Let the ATO help fund your business: The new and improved Research and Development Credit
On 12 May 2009 the Government announced it will replace the existing Research & Development (‘R&D’) Tax Concession with a new R&D Tax Credit. The R&D Tax Credit is planned to come into effect from 1 July 2010.
The benefit of a refundable tax credit over a tax concession is that R&D companies are often cash poor and ideas rich. R&D outlayed during the year can be converted into a ‘cash credit’ to help fund further R&D rather than extending tax losses hoping that these will offset future income (the traditional concessional approach).
On 13 May 2010 new R&D tax incentive legislation was introduced into Parliament. The new R&D tax incentive is contained in the Tax Laws Amendment (Research and Development) Bill 2010 and the Income Tax Rates Amendment (Research and Development) Bill 2010, available on the Parliament of Australia web site.
The new R&D Tax Credit is a broad-based and market driven incentive package. The new R&D tax incentive provides more generous benefits for eligible activities than the existing concession and is better targeted towards R&D that benefits Australia. It is also substantially simpler and accompanied by improved administrative arrangements. The new R&D tax incentive replaces the existing R&D Tax Concession for all income years starting on or after 1 July 2010.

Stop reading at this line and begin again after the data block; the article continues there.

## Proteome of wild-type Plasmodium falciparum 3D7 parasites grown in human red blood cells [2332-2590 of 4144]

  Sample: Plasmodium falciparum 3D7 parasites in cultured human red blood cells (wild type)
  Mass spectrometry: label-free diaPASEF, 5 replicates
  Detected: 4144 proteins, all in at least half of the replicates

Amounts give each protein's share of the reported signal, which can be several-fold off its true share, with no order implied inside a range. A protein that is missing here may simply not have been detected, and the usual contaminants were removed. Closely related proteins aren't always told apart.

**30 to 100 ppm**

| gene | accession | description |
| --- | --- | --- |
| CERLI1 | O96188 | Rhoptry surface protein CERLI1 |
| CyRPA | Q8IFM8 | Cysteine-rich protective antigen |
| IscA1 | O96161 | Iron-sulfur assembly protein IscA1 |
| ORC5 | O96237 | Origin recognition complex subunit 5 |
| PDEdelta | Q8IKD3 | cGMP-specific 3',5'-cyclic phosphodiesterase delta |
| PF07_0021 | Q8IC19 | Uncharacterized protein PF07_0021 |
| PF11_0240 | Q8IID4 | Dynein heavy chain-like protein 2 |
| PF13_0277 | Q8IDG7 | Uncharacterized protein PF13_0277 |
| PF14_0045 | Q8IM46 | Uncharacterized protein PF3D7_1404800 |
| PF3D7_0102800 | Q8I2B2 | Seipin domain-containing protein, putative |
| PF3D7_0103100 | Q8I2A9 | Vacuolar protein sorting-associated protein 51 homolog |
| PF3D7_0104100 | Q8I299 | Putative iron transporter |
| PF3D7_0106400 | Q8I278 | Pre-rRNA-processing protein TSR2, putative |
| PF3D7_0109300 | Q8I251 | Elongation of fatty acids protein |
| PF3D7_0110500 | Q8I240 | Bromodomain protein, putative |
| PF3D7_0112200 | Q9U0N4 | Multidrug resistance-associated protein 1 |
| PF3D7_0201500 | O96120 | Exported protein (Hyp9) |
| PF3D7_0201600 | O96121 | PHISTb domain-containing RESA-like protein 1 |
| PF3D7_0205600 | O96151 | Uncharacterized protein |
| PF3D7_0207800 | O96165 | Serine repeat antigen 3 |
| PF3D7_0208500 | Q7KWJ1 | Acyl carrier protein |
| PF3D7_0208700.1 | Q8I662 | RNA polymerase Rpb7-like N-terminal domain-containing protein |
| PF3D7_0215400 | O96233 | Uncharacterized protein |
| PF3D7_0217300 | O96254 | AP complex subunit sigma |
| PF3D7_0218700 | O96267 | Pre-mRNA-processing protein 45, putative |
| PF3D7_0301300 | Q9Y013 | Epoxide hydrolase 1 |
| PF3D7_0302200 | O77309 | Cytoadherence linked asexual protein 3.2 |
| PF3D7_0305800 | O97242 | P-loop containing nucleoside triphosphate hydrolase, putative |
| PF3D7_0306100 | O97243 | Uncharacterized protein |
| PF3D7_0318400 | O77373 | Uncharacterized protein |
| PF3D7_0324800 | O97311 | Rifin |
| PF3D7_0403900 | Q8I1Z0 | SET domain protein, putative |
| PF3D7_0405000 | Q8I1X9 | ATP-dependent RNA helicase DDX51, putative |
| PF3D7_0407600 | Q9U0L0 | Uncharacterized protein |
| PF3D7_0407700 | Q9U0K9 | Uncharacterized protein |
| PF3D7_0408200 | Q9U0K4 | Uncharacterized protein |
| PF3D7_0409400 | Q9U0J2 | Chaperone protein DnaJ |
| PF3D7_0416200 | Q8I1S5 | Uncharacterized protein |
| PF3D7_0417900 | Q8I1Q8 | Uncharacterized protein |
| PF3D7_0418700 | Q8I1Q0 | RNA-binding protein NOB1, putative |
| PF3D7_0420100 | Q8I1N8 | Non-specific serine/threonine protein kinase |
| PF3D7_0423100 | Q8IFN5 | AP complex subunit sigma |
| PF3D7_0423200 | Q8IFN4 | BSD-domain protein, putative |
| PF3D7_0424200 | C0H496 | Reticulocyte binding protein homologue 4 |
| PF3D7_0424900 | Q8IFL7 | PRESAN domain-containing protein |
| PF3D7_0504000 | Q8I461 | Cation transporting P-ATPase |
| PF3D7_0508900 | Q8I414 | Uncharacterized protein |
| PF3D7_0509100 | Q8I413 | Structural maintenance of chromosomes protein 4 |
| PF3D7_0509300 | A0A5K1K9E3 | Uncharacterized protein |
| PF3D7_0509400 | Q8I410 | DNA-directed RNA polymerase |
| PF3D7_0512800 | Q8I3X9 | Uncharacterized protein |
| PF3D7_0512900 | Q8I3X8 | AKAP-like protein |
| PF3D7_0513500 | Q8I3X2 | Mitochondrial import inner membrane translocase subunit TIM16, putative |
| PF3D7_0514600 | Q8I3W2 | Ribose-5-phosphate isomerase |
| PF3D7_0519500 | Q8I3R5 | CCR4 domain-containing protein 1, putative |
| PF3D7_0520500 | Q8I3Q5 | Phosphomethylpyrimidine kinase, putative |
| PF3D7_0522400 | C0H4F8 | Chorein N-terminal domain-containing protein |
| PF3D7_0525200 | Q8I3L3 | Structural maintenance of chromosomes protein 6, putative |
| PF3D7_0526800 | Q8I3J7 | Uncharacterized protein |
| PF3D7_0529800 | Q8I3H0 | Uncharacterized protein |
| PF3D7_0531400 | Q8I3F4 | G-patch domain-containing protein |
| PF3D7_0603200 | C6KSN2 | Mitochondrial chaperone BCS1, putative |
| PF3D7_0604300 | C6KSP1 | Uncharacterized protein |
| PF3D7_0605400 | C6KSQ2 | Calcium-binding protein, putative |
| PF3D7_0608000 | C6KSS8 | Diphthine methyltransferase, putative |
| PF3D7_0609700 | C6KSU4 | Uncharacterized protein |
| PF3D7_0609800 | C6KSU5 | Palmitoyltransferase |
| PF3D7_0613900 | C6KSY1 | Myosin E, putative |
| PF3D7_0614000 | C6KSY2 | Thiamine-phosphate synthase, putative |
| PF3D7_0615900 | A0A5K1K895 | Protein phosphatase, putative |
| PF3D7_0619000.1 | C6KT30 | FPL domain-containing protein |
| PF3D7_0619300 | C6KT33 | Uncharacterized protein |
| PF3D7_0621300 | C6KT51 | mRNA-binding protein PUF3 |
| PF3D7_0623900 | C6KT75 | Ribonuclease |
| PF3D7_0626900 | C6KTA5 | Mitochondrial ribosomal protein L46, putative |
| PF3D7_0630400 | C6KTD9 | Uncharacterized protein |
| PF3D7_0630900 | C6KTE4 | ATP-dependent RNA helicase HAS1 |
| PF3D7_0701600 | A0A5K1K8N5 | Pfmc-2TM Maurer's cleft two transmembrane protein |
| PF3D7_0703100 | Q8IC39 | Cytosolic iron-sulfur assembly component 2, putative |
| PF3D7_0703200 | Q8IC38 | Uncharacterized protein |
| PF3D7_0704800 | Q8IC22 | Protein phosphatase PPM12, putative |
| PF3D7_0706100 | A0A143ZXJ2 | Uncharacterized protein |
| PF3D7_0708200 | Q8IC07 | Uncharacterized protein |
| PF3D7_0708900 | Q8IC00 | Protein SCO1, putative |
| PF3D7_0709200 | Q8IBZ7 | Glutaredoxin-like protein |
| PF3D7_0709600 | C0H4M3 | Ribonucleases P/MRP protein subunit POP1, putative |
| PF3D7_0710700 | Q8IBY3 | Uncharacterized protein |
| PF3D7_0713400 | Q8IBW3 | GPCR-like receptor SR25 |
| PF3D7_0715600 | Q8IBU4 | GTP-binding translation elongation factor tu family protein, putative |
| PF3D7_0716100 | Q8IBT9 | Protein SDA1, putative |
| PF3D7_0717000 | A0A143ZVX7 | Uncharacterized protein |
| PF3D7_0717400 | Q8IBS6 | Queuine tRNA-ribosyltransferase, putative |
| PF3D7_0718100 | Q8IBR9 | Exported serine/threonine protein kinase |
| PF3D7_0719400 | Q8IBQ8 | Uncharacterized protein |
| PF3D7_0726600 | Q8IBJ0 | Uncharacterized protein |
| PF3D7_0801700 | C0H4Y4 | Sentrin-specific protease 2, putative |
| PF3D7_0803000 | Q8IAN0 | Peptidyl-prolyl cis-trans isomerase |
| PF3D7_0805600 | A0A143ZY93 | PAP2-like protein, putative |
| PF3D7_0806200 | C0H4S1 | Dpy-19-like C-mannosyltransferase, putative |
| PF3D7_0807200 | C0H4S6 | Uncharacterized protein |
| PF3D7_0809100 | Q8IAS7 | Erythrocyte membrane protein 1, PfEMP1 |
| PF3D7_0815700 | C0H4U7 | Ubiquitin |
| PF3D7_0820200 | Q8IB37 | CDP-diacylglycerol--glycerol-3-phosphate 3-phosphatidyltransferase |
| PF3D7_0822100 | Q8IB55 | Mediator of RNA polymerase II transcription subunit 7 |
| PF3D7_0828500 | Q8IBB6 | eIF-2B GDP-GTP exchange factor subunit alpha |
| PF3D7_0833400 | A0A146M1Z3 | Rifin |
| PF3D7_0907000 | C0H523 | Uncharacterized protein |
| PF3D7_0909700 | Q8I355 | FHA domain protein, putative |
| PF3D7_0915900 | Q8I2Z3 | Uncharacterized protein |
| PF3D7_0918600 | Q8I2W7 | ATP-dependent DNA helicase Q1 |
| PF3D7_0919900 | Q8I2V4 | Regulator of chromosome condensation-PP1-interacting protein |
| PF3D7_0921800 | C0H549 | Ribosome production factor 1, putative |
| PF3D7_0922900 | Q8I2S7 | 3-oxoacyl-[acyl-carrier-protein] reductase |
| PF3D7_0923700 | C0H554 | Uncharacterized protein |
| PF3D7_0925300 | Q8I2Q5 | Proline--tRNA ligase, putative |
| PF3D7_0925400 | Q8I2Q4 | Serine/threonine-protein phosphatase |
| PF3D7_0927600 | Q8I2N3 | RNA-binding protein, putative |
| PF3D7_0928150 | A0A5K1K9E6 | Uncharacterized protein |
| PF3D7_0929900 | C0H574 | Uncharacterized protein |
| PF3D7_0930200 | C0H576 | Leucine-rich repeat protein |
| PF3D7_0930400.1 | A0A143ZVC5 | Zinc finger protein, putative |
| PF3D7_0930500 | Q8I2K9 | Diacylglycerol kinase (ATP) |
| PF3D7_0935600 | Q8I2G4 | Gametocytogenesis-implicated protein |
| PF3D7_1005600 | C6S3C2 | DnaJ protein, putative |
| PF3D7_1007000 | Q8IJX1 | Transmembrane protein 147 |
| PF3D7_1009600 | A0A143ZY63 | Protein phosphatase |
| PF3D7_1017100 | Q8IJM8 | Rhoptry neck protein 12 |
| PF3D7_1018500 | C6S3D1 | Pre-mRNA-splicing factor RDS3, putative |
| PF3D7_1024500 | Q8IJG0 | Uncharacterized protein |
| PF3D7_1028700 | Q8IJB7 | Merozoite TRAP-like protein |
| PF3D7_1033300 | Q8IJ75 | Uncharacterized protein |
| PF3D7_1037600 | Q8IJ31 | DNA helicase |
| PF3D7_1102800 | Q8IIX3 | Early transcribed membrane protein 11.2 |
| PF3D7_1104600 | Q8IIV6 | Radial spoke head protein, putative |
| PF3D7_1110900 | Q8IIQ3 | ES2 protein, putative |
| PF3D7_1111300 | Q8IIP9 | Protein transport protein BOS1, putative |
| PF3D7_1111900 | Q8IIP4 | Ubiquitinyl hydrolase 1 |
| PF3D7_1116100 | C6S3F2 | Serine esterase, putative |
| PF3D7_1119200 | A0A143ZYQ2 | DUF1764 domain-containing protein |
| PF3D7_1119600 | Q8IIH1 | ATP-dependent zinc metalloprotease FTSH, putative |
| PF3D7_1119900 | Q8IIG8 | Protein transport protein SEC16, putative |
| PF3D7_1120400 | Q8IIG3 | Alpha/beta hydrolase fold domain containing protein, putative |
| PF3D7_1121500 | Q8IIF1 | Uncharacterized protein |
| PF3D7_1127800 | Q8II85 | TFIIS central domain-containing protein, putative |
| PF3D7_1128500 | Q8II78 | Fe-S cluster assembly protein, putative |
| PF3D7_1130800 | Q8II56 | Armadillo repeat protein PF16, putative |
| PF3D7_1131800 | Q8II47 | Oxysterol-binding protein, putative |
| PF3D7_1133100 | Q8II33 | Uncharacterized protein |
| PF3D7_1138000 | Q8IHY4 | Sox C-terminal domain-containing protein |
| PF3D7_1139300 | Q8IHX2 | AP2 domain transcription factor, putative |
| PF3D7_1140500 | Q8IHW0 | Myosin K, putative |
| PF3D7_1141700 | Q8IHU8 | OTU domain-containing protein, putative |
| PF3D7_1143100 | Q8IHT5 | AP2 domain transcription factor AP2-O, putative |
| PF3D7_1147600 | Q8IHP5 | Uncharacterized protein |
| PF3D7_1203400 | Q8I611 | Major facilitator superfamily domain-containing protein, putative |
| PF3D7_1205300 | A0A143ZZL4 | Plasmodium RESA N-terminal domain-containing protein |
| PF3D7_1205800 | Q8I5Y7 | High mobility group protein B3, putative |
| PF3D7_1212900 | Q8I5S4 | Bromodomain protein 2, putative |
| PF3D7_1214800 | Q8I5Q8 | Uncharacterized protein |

The two core components of the package are:
- a 45 per cent refundable tax credit (the equivalent to a 150 per cent concession) for eligible entities with an aggregated turnover of less than $20 million per annum;
- a non-refundable 40 per cent R&D tax credit (the equivalent of a 133 per cent deduction) for all other eligible entities.
Accompanying the change of rates and delivery mechanism is an adjusted definition of eligible ‘R&D activities’ that will ensure that the incentive is available in circumstances consistent with the underlying rationale for government intervention.
An interim measure, prior to the introduction of the R&D Tax Credit, increased the R&D expenditure cap for the R&D Tax Concession Offset from $1 million to $2 million for income years starting on or after 1 July 2009 making the concession easier to access.